You can't miss the irony: The company whose beloved Beetle became the basis for many of the first off-road vehicles is one of the last to bring a modern sport/utility to market. But it's been worth the wait. The all-new 2004 Volkswagen Touareg is no Bug-based dune buggy. Stylishly designed, masterfully executed, and supremely capable, the Touareg topped a competitive field to be named the 2004 Motor Trend Sport/Utility of the Year.

In creating its new sport/ute, VW had a specific driving mission in mind: anything. The Touareg deftly blends such carlike virtues as luxury amenities, a smooth ride, and precise handling with more traditional SUV qualities such as ample cargo space, exceptional ground clearance, serious four-wheel-drive off-road ability, and major towing. The result is a handsome SUV as adept at whisking four formally attired adults to the symphony as it is climbing boulders on the way to a remote campsite. Make that five adults in a pinch.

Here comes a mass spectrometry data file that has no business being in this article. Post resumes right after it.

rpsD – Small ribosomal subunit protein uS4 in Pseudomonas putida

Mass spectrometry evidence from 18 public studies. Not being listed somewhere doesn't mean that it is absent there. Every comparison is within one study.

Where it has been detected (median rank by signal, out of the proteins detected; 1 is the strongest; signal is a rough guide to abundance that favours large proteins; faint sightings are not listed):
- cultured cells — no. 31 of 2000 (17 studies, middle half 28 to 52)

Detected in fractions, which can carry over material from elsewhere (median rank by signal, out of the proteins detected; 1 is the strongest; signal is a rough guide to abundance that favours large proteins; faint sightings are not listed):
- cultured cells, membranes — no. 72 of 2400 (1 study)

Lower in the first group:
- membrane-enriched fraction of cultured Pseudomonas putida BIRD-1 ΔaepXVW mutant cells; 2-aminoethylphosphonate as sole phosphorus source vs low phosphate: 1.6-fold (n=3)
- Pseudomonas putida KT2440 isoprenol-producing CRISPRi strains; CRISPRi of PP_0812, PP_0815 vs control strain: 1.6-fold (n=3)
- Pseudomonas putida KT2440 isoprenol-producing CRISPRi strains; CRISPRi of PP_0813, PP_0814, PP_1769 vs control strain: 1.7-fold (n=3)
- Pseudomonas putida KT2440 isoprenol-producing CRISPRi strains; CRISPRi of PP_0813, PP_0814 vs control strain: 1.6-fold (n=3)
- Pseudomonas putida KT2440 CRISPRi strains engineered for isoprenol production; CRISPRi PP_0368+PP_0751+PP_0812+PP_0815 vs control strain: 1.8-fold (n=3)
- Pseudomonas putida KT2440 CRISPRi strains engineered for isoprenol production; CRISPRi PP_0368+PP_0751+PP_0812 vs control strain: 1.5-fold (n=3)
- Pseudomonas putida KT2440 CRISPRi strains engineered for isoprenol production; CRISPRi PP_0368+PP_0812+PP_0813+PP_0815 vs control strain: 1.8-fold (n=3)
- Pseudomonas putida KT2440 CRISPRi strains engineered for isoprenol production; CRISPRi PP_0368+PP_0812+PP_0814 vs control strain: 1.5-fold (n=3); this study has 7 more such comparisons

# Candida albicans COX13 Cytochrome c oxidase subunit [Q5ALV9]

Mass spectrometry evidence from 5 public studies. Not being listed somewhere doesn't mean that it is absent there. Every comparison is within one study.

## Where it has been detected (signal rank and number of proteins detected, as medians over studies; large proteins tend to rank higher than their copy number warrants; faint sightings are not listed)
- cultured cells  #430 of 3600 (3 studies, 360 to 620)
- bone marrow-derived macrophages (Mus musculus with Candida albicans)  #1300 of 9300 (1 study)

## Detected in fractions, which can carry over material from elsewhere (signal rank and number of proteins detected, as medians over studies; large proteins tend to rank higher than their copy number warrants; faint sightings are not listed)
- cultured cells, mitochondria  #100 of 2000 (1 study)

To pull off this challenging best-of-all-worlds balancing act, Volkswagen formed an alliance with Porsche. Not only did the Stuttgart-based sports-car maker need a sport/utility to expand its lineup, but Porsche's engineering arm could bring to bear all the experience it's gained developing cars and sport/utilities for other automakers.

The Touareg is thus based on an all-new unit-body platform shared with Porsche's new Cayenne. The two vehicles also share basic body structures (but no exterior sheetmetal), drivetrain bits, and suspension designs. The Touareg stretches just three inches longer than a Passat, although it stands nine inches taller and is considerably wider; it's also within a few inches of its German competitors, the BMW X5 and the Mercedes-Benz M-Class.

While other automakers aimed for provocative styling that emphasizes a particular niche in the SUV market, VW sensibly arrived at a look that might be best described as a tall Passat wagon on protein powder. From the start of our multiweek test, the Touareg's notebook began filling up with enthusiastic styling reviews. "Fresh, contemporary, adult," wrote one editor. "Handsome design--a purposeful look," noted another. To our collective eyes, the VW is also a more visually compelling package than its structural sibling, the Cayenne.